Friday, May 10, 2013

Leadership as a Punchline

By: Mark vonAppen

In this time of transition in the American Fire Service due to mass retirements and paradigm shift in how we do business; the unfortunate and sometimes dangerous side-effect is that there are individuals who are thrust into leadership roles out of necessity (somebody needs to get promoted, right?) that do not possess the tools necessary to lead effectively.  As a result, we have seen members of the service catapulted into high level positions that never learned the jobs five or six ranks below them.  It’s hard to make up for 15 – 20 years of rubber-stamping, pencil whipping, and showing up late for class.  Leadership becomes a punchline and we roll our eyes when the leader makes a decision.

Leading people is a privilege, not a right.  Some of us need to be reminded of that.

The role of the Chief is to be technically and tactically proficient, and to give the officers who report to them the tools to do their job well.  The role of the officer is the same; to support the efforts, and cultivate the talents of those beneath them. If they’re not doing that then they’re not doing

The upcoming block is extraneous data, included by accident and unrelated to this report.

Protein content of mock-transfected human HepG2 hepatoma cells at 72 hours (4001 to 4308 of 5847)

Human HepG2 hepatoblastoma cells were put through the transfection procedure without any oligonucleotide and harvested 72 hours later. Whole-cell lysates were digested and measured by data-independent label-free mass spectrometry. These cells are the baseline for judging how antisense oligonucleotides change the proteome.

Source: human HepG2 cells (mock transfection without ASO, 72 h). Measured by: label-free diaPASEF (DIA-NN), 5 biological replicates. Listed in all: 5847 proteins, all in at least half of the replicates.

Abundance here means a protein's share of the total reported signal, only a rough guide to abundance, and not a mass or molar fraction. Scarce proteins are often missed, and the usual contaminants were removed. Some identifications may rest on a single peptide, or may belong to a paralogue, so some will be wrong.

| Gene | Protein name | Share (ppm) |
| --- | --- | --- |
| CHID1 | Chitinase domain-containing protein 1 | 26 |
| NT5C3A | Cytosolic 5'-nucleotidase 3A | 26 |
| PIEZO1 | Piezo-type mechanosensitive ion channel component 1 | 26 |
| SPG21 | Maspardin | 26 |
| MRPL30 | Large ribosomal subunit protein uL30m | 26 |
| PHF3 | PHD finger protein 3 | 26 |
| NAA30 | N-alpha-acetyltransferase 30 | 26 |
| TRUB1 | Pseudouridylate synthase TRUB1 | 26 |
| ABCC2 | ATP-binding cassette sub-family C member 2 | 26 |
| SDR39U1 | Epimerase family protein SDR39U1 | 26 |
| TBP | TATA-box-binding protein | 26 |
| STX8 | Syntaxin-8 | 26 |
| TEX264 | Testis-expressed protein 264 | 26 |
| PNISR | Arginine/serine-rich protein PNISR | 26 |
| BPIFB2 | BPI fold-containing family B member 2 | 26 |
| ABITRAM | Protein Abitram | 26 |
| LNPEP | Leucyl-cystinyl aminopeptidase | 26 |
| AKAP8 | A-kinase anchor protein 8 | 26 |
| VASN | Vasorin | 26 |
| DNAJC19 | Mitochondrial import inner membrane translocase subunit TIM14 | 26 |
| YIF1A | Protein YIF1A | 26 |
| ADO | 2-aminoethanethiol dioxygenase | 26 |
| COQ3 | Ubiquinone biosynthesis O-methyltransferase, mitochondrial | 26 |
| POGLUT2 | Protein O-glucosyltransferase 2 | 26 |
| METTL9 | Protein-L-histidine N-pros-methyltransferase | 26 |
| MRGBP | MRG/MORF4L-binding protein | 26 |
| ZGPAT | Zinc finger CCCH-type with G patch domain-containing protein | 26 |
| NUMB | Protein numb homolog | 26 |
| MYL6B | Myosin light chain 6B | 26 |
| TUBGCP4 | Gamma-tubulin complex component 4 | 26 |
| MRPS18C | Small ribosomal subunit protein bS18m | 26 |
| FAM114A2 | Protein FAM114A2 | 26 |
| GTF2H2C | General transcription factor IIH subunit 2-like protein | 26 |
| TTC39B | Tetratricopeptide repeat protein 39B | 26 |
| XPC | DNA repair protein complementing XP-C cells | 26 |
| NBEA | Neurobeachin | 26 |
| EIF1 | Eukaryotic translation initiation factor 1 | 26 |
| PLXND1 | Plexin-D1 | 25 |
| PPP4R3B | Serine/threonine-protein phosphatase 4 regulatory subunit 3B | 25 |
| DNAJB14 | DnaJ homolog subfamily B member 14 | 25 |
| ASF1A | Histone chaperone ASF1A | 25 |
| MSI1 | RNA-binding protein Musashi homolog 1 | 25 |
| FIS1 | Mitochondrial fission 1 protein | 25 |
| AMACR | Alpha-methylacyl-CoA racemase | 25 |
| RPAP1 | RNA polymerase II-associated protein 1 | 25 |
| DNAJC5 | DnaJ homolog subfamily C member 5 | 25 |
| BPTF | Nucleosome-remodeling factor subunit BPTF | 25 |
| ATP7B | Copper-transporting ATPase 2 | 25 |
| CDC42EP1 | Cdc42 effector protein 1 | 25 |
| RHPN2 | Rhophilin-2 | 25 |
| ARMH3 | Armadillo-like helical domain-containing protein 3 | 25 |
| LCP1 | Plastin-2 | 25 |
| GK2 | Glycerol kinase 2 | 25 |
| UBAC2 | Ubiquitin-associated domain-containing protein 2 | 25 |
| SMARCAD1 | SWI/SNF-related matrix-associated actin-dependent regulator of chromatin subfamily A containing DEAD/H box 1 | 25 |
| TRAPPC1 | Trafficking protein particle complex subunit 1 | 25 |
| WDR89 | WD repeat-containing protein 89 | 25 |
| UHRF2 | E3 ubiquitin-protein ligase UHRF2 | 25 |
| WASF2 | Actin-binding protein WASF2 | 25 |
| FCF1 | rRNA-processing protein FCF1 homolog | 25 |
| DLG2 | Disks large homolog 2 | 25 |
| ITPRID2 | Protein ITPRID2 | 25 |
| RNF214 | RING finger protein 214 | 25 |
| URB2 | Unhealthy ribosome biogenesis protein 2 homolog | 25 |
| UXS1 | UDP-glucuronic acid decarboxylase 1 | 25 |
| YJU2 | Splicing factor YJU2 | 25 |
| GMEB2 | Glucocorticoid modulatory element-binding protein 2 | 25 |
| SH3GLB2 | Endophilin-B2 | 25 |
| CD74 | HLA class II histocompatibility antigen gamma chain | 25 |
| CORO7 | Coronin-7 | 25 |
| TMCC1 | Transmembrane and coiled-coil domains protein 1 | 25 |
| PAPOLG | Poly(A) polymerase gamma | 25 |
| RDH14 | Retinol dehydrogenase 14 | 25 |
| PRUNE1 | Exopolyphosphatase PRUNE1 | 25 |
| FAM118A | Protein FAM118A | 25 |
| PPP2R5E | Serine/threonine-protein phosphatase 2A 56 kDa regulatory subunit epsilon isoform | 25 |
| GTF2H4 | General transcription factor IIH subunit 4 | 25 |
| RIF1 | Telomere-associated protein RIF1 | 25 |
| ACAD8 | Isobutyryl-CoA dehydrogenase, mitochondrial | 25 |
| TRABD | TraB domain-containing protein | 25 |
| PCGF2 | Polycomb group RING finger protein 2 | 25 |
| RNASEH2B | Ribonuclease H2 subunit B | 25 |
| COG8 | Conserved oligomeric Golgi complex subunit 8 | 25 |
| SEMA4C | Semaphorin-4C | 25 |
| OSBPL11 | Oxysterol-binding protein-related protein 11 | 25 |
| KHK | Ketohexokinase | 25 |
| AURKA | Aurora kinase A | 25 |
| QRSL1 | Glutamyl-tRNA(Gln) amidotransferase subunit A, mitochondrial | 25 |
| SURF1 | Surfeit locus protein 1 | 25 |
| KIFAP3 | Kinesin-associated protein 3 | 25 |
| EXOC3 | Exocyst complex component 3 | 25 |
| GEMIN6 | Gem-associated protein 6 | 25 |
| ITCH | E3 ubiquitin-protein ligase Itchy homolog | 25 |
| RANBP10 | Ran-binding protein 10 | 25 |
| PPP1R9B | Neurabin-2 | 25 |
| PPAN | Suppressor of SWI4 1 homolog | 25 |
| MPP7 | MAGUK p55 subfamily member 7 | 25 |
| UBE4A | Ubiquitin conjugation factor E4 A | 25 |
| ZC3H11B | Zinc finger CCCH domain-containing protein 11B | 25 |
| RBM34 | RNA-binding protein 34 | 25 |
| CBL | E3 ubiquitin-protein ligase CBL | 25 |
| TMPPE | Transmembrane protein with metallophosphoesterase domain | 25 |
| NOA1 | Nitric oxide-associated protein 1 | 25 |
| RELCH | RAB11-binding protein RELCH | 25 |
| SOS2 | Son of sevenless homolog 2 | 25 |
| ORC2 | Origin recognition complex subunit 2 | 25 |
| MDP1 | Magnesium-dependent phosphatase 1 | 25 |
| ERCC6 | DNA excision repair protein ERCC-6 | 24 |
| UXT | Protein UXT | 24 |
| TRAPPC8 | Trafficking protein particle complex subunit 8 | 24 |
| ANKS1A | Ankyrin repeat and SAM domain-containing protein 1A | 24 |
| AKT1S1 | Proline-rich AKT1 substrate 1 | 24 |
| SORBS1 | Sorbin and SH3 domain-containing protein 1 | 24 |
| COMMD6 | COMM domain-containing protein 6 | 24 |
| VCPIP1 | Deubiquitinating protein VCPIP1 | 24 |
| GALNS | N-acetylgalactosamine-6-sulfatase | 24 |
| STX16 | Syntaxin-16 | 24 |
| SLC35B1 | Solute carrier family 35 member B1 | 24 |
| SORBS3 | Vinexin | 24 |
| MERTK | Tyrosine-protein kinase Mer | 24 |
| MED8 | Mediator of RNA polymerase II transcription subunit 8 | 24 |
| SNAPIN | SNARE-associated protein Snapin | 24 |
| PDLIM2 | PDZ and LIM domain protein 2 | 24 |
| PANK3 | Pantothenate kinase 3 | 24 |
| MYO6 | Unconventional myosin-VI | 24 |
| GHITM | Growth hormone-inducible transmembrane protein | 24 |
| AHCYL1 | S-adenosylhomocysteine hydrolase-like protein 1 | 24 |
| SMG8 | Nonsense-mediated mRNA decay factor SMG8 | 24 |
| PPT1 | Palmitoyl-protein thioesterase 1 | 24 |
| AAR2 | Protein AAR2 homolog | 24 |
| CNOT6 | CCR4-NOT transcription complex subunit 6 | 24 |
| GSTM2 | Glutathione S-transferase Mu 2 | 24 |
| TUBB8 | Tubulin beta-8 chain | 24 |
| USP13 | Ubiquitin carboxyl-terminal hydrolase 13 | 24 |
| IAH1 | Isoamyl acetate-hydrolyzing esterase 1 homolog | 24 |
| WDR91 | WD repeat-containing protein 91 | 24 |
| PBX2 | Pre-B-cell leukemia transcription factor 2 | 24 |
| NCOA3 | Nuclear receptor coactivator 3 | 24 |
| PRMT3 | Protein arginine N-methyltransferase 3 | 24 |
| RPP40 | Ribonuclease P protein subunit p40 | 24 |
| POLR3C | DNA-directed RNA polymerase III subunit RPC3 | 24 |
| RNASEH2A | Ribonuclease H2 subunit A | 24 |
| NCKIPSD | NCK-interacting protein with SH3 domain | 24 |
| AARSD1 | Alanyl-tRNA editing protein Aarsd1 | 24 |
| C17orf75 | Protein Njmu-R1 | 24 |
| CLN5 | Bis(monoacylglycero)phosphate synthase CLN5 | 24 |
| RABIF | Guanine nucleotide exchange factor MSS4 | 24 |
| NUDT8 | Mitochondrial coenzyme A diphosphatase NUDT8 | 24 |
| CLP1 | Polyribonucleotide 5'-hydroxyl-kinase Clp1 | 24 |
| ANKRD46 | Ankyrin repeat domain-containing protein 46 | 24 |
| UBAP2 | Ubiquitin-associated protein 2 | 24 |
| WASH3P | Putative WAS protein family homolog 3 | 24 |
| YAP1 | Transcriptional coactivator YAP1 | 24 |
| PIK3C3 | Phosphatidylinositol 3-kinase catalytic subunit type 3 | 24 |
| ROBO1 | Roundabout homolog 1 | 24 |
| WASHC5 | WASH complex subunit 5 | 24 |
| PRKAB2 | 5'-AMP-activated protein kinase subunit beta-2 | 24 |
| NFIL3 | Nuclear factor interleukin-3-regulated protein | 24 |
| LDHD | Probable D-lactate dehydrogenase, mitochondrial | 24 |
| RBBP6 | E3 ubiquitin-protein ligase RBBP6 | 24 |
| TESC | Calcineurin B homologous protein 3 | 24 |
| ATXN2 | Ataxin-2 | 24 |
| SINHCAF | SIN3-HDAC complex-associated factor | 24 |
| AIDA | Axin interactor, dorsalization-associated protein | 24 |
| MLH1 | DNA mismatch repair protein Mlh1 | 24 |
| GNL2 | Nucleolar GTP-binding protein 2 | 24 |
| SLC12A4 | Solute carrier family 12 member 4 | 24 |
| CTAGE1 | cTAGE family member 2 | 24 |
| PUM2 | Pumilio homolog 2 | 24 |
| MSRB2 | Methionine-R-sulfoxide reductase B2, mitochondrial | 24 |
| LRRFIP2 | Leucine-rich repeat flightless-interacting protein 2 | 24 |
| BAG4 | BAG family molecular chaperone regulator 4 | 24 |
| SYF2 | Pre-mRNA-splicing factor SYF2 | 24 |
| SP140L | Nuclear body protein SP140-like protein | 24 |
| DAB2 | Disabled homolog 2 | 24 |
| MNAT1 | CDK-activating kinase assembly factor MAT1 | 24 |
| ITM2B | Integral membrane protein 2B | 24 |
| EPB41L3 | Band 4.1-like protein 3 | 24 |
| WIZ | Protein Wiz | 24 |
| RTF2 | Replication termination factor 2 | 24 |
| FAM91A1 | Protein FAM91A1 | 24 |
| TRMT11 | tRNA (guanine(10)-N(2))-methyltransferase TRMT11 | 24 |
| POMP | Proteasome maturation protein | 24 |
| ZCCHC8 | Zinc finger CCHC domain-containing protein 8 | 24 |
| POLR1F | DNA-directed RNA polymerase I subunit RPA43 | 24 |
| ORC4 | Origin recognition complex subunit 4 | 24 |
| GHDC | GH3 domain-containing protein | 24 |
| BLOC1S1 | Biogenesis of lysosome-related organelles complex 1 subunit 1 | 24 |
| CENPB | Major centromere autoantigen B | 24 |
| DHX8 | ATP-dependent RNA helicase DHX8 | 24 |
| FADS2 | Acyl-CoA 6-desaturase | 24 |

their job, end of story.

Until we stop being the champions of mediocrity as a culture and work towards a true meritocracy we are doomed to hear hubristic and ignorant statements forever.  The safety and operational effectiveness of your people can never be trumped by a need to further someone's career or to appease a political agenda.  We have to take a stand on those issues that matter and be unflinching in our commitment to each other. Leadership cannot become a punchline.  When it does, those who are in the leadership role have lost the privilege of leading and will never be able to recover. 

Some of us have forgotten why the fire service exists.  We exist to answer the bell. Leading people is a privilege, not a right. Some of us need to be reminded of that. 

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